Classic Computer Magazine Archive COMPUTE! ISSUE 117 / FEBRUARY 1990 / PAGE 89


The legend of the Holy Grail has been resurrected by LucasFilm with the release of the movie Indiana Jones and the Last Crusade. In this film, Indiana Jones travels to Italy, Austria, Germany, and the Middle East, racing the Nazis to find the lost chalice of the Last Supper.

In the computer version of this adventure, you must find the Grail by thinking and acting like Indy. In fact, every time you act like Indy, you earn I.Q. (Indy Quotient) points. Don't think that you can locate the Grail easily just because you've seen the movie; this game is sophisticated, and there's more than one trail to the Grail. At times, you can follow the same route that Indy did. At other times, you'll be in unfamiliar places and have to make decisions about things that you didn't see in the movie.

There are three accessories necessary for finding the Grail. One is Henry Jones' diary. Henry, Indy's father, spent most of his life hunting for the Grail, and his diary is packed with clues to guide you on your journey. However, you must find it before you can use it.

There are critical moments when you must correctly translate inscriptions to continue the game. You are given a four-page translation table to help. Also, to help you get the game started painlessly, you're given a 16-page, easy-to-understand instruction manual that contains numerous hints for helping you in your quest.

LucasFilm did a great job putting this game together. The graphics are superb even on a CGA monitor, and the sound is good even when coming out of a 49-cent speaker. You hear Indy's wet shoes squishing, doors slamming, and water gushing from a fountain when he stops for a drink.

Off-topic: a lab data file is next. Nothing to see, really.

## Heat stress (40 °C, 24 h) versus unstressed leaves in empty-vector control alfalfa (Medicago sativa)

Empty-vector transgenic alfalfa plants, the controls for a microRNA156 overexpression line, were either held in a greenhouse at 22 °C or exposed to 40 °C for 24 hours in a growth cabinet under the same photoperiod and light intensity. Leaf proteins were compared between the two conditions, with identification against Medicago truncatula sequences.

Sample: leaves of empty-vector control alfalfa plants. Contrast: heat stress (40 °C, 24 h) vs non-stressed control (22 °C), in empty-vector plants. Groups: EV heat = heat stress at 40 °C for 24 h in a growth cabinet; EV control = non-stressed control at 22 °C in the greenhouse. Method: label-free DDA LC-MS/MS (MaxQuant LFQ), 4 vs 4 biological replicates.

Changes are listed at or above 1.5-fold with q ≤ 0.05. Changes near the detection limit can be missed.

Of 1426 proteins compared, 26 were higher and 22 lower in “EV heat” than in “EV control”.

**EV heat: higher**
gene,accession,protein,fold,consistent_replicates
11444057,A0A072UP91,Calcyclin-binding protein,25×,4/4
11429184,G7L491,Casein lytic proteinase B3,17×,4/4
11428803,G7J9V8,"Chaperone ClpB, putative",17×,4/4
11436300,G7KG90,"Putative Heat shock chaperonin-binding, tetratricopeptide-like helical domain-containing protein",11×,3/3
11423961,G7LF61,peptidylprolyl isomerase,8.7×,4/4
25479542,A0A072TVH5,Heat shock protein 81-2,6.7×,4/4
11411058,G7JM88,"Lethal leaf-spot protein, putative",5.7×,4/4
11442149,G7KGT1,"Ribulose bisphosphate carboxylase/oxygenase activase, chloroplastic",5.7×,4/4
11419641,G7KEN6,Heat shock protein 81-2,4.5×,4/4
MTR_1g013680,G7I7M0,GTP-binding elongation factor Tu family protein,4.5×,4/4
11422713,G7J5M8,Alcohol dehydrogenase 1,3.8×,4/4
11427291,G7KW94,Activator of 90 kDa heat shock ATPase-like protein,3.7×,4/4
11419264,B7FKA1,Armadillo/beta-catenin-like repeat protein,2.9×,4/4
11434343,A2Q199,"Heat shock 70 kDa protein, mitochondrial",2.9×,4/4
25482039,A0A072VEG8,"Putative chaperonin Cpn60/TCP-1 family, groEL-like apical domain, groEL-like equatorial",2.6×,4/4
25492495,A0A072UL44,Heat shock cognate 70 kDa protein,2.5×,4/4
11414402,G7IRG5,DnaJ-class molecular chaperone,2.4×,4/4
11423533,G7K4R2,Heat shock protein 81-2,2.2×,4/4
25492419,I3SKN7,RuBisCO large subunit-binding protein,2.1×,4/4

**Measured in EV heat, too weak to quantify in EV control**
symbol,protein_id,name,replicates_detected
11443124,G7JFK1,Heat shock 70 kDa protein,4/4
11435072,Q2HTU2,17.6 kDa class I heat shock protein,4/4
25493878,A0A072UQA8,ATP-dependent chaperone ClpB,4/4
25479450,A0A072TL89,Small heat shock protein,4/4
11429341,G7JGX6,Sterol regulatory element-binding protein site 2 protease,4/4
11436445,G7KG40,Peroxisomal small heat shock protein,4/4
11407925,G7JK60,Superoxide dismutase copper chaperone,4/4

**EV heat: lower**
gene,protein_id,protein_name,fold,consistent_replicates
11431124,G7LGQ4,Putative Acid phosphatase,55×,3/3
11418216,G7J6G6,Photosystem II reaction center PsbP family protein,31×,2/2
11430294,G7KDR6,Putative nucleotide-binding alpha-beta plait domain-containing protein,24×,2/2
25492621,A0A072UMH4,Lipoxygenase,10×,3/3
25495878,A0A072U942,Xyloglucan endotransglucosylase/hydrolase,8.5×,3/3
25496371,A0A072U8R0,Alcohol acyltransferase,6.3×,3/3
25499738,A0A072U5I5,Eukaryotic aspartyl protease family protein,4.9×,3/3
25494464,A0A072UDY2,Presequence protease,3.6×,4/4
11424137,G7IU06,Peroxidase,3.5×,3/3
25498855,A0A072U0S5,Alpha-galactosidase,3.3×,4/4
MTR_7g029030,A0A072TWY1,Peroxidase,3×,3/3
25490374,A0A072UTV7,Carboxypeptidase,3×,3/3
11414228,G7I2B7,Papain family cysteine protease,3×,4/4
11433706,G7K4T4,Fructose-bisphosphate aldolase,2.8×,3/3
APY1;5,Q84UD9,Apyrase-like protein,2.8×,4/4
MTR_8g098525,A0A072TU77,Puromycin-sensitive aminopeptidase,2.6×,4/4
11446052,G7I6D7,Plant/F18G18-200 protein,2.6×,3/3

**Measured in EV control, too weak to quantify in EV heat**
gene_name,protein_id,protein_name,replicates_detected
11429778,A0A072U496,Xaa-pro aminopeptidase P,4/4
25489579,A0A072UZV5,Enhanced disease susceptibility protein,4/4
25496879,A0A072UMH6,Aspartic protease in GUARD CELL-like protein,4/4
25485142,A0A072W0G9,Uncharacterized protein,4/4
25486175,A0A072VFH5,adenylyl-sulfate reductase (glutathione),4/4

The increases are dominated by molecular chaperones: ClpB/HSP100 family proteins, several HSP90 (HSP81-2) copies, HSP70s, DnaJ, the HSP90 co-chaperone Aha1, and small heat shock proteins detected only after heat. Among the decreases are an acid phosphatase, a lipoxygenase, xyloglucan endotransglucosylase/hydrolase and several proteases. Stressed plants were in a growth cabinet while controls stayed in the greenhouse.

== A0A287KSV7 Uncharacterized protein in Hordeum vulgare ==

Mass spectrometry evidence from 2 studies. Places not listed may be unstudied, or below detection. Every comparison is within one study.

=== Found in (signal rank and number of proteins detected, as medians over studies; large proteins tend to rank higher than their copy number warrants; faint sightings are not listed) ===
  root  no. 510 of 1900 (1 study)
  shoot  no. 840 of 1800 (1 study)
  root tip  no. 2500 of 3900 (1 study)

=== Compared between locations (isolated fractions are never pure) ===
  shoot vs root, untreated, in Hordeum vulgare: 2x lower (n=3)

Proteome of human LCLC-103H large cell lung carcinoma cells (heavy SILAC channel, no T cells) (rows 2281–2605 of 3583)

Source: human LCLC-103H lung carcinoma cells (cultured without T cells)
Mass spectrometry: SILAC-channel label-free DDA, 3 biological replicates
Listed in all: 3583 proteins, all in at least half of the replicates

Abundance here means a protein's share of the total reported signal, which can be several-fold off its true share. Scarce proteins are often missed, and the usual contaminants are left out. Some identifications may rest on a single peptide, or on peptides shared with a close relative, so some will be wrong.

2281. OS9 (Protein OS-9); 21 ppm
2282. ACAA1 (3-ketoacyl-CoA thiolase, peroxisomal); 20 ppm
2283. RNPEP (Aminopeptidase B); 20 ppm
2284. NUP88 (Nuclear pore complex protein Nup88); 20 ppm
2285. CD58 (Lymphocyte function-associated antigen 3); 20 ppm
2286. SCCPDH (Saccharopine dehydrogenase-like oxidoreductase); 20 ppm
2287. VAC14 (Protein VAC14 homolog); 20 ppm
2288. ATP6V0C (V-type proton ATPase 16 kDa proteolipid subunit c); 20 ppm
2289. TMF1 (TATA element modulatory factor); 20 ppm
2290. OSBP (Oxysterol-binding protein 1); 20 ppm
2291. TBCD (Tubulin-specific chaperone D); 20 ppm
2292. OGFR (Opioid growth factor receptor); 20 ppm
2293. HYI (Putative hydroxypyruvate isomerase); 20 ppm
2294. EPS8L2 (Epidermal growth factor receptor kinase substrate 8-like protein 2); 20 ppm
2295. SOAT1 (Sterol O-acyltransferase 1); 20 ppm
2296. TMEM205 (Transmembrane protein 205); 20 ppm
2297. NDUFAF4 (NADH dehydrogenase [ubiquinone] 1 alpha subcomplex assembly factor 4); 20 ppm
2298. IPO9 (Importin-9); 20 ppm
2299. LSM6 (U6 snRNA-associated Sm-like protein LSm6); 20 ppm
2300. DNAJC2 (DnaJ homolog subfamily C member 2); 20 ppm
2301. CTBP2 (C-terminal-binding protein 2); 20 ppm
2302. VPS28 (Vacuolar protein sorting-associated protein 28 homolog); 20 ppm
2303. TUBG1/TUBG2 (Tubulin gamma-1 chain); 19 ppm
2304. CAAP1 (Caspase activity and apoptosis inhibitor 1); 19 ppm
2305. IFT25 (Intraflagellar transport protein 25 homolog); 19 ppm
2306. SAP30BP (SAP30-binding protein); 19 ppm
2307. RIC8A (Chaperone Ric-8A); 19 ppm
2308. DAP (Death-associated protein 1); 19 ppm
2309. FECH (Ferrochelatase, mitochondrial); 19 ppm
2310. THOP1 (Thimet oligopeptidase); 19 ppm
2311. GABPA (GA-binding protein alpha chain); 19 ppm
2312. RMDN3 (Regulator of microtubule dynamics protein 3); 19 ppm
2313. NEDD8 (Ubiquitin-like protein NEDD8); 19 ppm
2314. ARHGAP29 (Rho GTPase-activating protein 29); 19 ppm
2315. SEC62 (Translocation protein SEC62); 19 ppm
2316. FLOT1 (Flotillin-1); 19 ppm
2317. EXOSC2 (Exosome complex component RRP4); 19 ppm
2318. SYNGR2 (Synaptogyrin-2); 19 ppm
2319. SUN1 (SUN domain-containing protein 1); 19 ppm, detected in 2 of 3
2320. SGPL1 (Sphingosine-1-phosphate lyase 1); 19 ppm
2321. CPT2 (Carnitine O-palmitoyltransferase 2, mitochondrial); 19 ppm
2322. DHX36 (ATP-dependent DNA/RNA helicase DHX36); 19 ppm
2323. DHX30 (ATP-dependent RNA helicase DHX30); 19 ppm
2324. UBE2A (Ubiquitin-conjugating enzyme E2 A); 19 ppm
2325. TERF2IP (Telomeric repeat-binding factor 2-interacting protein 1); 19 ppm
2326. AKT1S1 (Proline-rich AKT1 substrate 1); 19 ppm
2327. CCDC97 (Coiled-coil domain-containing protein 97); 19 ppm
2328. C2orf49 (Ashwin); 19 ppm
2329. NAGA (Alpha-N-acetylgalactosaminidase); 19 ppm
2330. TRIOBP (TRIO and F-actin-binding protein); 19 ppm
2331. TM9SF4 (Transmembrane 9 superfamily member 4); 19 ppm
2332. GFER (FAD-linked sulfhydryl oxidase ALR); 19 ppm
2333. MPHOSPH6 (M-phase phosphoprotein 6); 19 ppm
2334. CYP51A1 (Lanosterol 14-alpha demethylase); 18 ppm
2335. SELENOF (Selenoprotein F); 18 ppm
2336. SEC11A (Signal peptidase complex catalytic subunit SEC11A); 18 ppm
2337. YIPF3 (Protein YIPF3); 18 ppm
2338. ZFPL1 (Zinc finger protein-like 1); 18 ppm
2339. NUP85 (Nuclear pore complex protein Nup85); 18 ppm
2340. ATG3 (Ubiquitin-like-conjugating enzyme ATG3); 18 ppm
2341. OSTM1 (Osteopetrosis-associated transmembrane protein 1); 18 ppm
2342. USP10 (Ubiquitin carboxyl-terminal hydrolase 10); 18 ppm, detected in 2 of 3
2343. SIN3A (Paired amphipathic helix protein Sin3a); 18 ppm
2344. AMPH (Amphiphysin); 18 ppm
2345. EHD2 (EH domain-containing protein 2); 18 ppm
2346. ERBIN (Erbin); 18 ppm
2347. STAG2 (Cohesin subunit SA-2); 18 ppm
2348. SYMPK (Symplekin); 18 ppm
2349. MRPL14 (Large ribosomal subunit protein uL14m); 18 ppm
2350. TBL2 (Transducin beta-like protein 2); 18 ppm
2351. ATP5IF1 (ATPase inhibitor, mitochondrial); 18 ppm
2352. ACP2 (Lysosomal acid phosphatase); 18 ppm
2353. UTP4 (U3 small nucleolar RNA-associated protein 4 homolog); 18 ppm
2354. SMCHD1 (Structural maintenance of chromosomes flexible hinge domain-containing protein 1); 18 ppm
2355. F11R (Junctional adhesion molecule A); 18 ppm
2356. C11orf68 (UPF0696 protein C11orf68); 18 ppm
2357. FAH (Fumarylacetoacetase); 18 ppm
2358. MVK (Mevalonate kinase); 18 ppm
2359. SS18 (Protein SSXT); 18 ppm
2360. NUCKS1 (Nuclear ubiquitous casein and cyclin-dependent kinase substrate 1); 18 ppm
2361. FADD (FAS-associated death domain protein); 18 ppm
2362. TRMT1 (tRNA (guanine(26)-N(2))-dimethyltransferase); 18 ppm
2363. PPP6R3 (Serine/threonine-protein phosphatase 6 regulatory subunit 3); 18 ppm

One outstanding feature of this game is the inclusion of action elements. For example, when Indy and his father escape Germany in a biplane, you actually fly the plane much like you would in a flight simulation, and whenever Indy gets into a fight with an enemy, you control his punches.

Great attention is given to detail. When I "looked" at a bulletin board in a hallway, I was surprised to read such messages as FOR SALE: 6000 RATS, 500 SNAKES. CALL S. SPIELBERG. And I received a verbal slap in the face when I typed turn on too near a member of the opposite sex. There's also wonderful dialogue between the characters and you.

If you're used to adventure games that require a lot of typing, you'll enjoy selecting verbs and nouns with your keyboard, joystick, or mouse. The ability to save your game to disk is also crucial because you won't get through this game in one sitting.

Indiana Jones supports EGA, VGA, CGA, MCGA, and Tandy 16-color graphics. The game package contains a $20 rebate coupon for an Ad lib Music Synthesizer Card which gives you better sound in Indiana Jones and other software. Because of frequent disk accesses and occasional swaps, you'll want to run the game on a hard drive.

Find the chalice before the Nazis do in Indiana Jones and the Last Crusade

Indiana Jones and the Last Crusade is the best of the quests, and it would have kept even Don Quixote glued to his computer in La Mancha. Of course, it's hard to run an AT on windmill power.



Atari ST—$49.95

IBM PC and compatibles—$49.95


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